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Family Law Blog

Comment on divorce & family law 

Four reasons why you must make a clean break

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There is no doubt that we are in difficult times. When established  high street and brand names like Kodak and Peacocks are hit by the economic crisis, you know “times are hard”. Consumers are cutting back, making economies. Almost daily on the news there are reports of like for like sales being down. By all accounts, trading over Christmas was not great, with a few exceptions like Primark – which is unashamedly a budget brand.

It’s no surprise then that we are finding, in the family law arena, that these economies by consumers are also being exercised. There is a boom in DIY divorces (we are told) and we are finding people less willing to commit to getting the correct legal agreements drawn up in divorce to dot every “I” and cross every “T”. And this is false economy.

A good example of this is consent orders, or clean break orders. In a consent order the parties set out any financial agreement that they have reached at that time and formally dismiss the right for either party to ask for more money from each other in the future. This is not a requirement of a divorce but without it, there may be trouble ahead, as the saying goes. We are finding people are setting out how they want to proceed but not sealing it with a legal arrangement. So here are four reasons why a consent order is essential.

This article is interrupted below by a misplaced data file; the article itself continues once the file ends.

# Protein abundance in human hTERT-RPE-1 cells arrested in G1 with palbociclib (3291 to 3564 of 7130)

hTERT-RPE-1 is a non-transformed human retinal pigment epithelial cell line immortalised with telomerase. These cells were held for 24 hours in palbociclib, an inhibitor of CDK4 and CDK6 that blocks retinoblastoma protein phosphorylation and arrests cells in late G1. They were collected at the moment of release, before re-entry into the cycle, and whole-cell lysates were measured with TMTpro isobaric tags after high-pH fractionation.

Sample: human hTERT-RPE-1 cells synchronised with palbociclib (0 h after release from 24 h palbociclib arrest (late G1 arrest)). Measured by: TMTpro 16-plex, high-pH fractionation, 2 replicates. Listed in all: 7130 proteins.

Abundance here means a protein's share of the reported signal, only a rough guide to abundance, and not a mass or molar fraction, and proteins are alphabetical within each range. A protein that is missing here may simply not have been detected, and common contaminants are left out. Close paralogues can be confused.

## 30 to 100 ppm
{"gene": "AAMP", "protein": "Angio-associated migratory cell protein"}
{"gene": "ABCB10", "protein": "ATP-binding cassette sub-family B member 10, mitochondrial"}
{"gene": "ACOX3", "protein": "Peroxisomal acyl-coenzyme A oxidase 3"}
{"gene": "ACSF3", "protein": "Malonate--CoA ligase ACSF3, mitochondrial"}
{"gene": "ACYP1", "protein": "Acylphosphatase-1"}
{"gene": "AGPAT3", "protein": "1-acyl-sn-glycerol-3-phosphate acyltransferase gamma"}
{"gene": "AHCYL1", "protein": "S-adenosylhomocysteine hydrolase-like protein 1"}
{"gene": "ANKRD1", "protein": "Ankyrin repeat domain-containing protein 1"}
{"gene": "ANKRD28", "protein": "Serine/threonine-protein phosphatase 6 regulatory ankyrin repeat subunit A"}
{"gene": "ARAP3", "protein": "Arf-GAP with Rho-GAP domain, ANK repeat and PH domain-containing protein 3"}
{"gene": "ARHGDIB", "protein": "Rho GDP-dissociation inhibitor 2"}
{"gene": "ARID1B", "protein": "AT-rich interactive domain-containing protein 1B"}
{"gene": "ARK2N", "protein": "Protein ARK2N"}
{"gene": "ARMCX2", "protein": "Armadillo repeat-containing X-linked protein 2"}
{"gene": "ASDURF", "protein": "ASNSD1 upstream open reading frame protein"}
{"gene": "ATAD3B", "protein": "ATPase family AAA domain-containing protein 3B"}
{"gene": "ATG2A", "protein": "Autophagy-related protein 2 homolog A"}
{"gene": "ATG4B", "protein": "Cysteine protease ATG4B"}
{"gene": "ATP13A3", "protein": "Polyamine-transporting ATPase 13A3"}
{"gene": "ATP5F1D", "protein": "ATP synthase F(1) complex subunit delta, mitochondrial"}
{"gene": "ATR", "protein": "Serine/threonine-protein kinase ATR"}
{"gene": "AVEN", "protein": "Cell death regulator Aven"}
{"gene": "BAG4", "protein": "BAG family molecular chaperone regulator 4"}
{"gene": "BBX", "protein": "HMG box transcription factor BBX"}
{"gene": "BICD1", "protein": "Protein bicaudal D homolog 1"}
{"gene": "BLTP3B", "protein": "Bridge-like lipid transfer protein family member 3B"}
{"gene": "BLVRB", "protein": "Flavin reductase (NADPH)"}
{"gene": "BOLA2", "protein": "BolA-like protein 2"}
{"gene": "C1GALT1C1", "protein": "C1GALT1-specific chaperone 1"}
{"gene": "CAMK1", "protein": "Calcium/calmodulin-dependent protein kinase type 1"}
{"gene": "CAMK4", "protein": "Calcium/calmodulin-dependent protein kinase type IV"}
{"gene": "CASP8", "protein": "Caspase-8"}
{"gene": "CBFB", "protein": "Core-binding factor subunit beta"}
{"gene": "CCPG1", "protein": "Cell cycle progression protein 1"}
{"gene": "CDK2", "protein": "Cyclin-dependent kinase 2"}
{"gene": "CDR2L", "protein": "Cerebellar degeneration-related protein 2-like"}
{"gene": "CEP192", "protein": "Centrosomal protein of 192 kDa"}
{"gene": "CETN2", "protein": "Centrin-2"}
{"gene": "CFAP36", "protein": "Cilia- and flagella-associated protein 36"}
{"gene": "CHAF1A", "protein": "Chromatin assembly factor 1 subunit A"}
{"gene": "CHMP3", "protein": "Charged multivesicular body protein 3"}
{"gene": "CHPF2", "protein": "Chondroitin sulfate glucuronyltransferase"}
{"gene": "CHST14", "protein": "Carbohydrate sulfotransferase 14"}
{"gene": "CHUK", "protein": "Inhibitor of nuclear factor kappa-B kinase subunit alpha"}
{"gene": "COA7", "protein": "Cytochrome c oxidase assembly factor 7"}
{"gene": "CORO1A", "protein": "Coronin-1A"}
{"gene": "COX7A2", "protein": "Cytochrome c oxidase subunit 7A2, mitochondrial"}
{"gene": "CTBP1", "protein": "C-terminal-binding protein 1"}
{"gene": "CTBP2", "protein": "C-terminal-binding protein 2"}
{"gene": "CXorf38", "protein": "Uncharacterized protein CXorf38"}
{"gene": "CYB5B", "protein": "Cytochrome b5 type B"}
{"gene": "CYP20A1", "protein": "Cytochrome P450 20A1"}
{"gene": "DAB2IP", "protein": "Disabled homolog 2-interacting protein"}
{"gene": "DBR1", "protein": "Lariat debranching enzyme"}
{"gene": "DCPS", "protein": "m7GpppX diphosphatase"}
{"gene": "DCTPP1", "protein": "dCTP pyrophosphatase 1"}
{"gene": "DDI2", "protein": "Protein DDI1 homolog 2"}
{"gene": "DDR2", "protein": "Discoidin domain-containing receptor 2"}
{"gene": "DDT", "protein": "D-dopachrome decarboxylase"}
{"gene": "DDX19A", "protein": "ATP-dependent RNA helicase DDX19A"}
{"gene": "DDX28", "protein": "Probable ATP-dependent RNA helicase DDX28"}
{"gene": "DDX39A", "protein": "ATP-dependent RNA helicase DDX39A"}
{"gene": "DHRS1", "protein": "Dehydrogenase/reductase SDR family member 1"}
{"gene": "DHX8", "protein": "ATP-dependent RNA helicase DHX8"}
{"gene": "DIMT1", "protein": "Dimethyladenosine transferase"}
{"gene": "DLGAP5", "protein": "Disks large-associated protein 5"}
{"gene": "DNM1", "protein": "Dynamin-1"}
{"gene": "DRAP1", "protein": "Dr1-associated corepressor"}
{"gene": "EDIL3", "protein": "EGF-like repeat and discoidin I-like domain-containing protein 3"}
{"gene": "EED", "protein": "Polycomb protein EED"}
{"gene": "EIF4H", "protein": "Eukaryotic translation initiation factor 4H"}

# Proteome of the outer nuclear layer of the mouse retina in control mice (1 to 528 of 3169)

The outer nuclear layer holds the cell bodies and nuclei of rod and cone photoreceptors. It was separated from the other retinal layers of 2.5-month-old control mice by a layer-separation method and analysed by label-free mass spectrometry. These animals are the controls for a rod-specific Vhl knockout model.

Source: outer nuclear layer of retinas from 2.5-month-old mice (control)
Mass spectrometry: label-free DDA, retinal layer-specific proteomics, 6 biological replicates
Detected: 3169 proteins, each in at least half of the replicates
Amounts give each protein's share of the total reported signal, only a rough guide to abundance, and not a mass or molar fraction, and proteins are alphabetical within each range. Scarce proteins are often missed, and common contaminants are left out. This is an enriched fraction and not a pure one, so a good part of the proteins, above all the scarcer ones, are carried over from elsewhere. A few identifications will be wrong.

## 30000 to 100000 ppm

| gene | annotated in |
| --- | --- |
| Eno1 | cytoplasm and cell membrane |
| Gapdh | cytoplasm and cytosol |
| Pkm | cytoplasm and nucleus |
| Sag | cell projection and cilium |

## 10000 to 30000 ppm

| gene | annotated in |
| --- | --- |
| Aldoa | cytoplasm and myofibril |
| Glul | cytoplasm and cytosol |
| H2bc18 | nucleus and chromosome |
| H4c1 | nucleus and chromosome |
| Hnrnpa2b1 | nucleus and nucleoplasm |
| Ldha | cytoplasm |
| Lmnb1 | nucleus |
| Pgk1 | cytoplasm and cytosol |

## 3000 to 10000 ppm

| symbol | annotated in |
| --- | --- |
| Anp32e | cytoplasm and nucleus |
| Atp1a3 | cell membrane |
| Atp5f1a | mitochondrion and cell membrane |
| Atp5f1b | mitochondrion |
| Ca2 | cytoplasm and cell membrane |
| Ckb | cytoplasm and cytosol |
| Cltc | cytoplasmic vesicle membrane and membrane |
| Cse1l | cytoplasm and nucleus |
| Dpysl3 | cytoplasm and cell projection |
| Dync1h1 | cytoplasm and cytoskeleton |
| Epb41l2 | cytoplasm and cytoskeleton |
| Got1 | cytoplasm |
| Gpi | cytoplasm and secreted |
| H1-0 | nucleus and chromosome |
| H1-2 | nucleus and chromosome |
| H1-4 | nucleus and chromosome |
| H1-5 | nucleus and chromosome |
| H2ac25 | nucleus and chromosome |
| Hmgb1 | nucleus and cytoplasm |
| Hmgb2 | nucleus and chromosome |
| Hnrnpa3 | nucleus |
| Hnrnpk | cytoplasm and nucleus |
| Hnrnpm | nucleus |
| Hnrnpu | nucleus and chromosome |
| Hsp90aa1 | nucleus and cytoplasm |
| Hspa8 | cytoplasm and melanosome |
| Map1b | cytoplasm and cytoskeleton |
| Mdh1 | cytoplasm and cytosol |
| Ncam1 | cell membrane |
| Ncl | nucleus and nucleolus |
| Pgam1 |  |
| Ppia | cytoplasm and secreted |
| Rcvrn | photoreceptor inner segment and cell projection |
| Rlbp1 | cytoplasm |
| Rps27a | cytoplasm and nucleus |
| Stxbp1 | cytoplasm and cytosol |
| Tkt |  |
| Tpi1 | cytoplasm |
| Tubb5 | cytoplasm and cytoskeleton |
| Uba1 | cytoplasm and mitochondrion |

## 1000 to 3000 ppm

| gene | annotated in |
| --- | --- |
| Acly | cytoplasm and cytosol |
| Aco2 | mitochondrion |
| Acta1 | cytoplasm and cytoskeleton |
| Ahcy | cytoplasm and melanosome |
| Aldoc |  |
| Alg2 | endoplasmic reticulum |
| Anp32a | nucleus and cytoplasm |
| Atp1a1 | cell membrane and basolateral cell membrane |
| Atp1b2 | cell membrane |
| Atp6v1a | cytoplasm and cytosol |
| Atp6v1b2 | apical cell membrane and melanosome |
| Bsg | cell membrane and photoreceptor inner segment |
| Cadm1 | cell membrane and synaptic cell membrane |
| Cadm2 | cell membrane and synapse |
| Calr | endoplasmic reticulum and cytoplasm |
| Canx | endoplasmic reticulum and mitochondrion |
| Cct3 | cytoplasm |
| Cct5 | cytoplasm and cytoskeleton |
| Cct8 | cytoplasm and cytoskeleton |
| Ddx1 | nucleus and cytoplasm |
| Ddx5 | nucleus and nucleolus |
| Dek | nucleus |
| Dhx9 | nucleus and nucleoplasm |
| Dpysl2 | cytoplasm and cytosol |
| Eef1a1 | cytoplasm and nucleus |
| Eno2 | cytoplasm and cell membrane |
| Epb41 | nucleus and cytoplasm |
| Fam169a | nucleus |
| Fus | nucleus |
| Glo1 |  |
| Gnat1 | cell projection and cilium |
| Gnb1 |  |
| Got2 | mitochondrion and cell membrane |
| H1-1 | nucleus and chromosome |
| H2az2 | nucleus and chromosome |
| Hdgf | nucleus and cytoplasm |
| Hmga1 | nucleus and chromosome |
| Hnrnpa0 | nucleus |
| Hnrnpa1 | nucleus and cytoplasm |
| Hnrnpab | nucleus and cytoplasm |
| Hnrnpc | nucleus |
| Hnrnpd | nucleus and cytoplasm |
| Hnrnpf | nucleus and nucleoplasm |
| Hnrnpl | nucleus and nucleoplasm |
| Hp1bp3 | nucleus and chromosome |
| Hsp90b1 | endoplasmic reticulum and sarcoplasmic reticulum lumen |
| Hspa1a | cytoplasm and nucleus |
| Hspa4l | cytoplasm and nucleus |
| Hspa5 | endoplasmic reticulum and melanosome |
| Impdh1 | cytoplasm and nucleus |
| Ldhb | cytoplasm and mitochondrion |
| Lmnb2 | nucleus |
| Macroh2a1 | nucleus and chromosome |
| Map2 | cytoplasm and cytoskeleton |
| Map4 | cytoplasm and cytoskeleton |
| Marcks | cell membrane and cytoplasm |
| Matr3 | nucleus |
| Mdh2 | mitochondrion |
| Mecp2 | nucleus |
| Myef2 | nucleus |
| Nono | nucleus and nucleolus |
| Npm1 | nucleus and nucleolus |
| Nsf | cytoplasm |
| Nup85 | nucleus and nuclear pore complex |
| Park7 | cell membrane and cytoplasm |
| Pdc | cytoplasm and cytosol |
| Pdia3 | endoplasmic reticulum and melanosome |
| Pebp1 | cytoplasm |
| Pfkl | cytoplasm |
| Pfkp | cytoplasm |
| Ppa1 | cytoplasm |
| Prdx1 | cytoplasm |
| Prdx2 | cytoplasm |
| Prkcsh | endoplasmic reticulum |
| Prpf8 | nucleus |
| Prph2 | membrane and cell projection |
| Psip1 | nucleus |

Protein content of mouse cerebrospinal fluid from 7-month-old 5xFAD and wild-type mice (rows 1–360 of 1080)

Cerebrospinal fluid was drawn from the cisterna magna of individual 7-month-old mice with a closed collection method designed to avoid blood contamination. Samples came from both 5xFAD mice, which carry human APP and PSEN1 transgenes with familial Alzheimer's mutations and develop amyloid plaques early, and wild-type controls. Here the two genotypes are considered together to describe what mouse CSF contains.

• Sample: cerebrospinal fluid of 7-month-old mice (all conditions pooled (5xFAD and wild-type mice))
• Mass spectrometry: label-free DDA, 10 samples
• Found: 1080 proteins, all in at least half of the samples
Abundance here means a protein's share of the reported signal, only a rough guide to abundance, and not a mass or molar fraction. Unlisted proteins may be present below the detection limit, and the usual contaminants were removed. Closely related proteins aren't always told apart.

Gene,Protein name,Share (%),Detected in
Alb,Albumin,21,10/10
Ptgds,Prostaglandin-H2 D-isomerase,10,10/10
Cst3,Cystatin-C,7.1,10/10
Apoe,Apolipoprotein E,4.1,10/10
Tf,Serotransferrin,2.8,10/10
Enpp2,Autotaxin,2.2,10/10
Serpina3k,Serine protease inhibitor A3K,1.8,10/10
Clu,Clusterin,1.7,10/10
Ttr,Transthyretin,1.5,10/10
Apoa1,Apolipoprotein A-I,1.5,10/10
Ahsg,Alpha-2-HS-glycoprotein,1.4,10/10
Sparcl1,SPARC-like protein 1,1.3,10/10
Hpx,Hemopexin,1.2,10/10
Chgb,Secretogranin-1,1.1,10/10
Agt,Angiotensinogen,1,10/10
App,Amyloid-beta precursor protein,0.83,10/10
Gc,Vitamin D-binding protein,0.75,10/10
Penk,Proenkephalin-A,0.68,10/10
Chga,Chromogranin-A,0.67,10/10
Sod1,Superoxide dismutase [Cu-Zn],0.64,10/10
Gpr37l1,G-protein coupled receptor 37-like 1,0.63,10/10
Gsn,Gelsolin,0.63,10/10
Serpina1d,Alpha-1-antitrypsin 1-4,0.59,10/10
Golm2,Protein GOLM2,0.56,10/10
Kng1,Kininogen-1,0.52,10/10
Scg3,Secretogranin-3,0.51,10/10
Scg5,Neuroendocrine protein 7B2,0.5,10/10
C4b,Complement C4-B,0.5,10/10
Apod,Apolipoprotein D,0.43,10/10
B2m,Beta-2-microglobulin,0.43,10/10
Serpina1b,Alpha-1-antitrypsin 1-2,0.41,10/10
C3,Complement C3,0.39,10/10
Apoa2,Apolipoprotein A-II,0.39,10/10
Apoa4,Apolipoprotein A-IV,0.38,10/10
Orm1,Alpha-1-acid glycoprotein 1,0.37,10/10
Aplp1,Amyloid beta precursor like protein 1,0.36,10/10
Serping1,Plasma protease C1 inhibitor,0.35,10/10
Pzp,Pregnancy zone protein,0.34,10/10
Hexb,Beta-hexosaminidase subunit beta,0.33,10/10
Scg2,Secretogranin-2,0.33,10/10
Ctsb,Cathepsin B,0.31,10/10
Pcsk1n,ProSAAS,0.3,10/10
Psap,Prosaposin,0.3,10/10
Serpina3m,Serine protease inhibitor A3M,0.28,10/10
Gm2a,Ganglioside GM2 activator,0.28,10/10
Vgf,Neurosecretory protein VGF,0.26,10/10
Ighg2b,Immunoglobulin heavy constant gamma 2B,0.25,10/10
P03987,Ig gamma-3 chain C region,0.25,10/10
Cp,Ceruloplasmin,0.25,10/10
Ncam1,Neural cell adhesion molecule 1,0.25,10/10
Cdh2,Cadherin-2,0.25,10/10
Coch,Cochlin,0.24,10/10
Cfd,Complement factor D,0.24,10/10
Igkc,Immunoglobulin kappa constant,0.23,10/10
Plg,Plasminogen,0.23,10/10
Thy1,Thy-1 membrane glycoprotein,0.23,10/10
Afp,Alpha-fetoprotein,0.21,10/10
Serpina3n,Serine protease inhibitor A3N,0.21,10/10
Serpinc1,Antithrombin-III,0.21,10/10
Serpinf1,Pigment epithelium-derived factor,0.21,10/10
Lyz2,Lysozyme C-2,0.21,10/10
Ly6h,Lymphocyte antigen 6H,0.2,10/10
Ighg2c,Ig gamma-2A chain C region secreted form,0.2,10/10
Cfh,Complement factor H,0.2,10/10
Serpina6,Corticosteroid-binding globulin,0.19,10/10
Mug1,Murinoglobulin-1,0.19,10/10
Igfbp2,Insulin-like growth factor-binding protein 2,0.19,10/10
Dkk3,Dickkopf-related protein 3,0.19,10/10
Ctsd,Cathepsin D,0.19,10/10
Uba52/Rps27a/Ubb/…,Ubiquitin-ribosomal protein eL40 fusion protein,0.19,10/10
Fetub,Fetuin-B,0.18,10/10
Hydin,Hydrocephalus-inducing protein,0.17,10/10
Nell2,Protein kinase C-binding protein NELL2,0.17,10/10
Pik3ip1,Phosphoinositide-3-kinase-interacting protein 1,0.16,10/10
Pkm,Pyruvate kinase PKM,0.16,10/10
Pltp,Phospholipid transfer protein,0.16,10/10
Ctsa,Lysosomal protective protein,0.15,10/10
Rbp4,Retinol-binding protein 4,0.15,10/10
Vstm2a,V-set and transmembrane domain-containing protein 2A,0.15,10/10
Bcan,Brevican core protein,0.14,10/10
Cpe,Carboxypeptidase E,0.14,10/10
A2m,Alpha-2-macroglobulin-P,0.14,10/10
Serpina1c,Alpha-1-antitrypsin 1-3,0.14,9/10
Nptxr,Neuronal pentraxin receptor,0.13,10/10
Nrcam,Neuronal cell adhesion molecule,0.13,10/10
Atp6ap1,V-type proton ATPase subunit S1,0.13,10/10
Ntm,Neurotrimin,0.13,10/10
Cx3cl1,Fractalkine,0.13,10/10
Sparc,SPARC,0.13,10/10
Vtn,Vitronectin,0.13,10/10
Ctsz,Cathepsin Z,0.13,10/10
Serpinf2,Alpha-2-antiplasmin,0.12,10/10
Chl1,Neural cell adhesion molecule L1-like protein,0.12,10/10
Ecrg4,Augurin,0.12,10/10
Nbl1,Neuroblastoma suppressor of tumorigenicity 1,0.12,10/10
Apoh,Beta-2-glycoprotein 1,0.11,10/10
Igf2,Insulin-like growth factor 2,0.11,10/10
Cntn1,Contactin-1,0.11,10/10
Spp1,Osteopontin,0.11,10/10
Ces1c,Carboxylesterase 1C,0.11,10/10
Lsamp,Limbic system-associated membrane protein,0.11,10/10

• It can alleviate any future court litigation (and therefore costs) if you are able to agree now what the terms of your settlement will be. 
  • It allows you to enforce any settlement made if one party defaults. For example, if the husband has agreed to pay his wife £50,000 in respect of her interest in the property they were living in and the husband does not pay, she can apply to the court to enforce that. If there is no consent order and she has simply relied on goodwill, this could be disastrous for her, especially if the property is in his sole name. He could legitimately sell the property and move away defeating her of her claim, unless she has a Restriction on the property protecting her interest – a measure often overlooked unless professionally advised. 
  • Any agreement reached now will be based on the income and assets of the marriage at this point in time. If a clean break is appropriate, meaning that no future financial applications can be made against either party, then you are best to secure that now than be open to any applications in the future – or even against your estate after your death. 
  • It creates certainty as to the future and allows the parties to concentrate on more important issues such as effective parenting.

It is essential that an experienced specialist family lawyer is employed to help draw up the documents and ensure they are legally binding. Without doing that, saving a few pounds now could cost a fortune in the future.

Susan Harwood
Family solicitor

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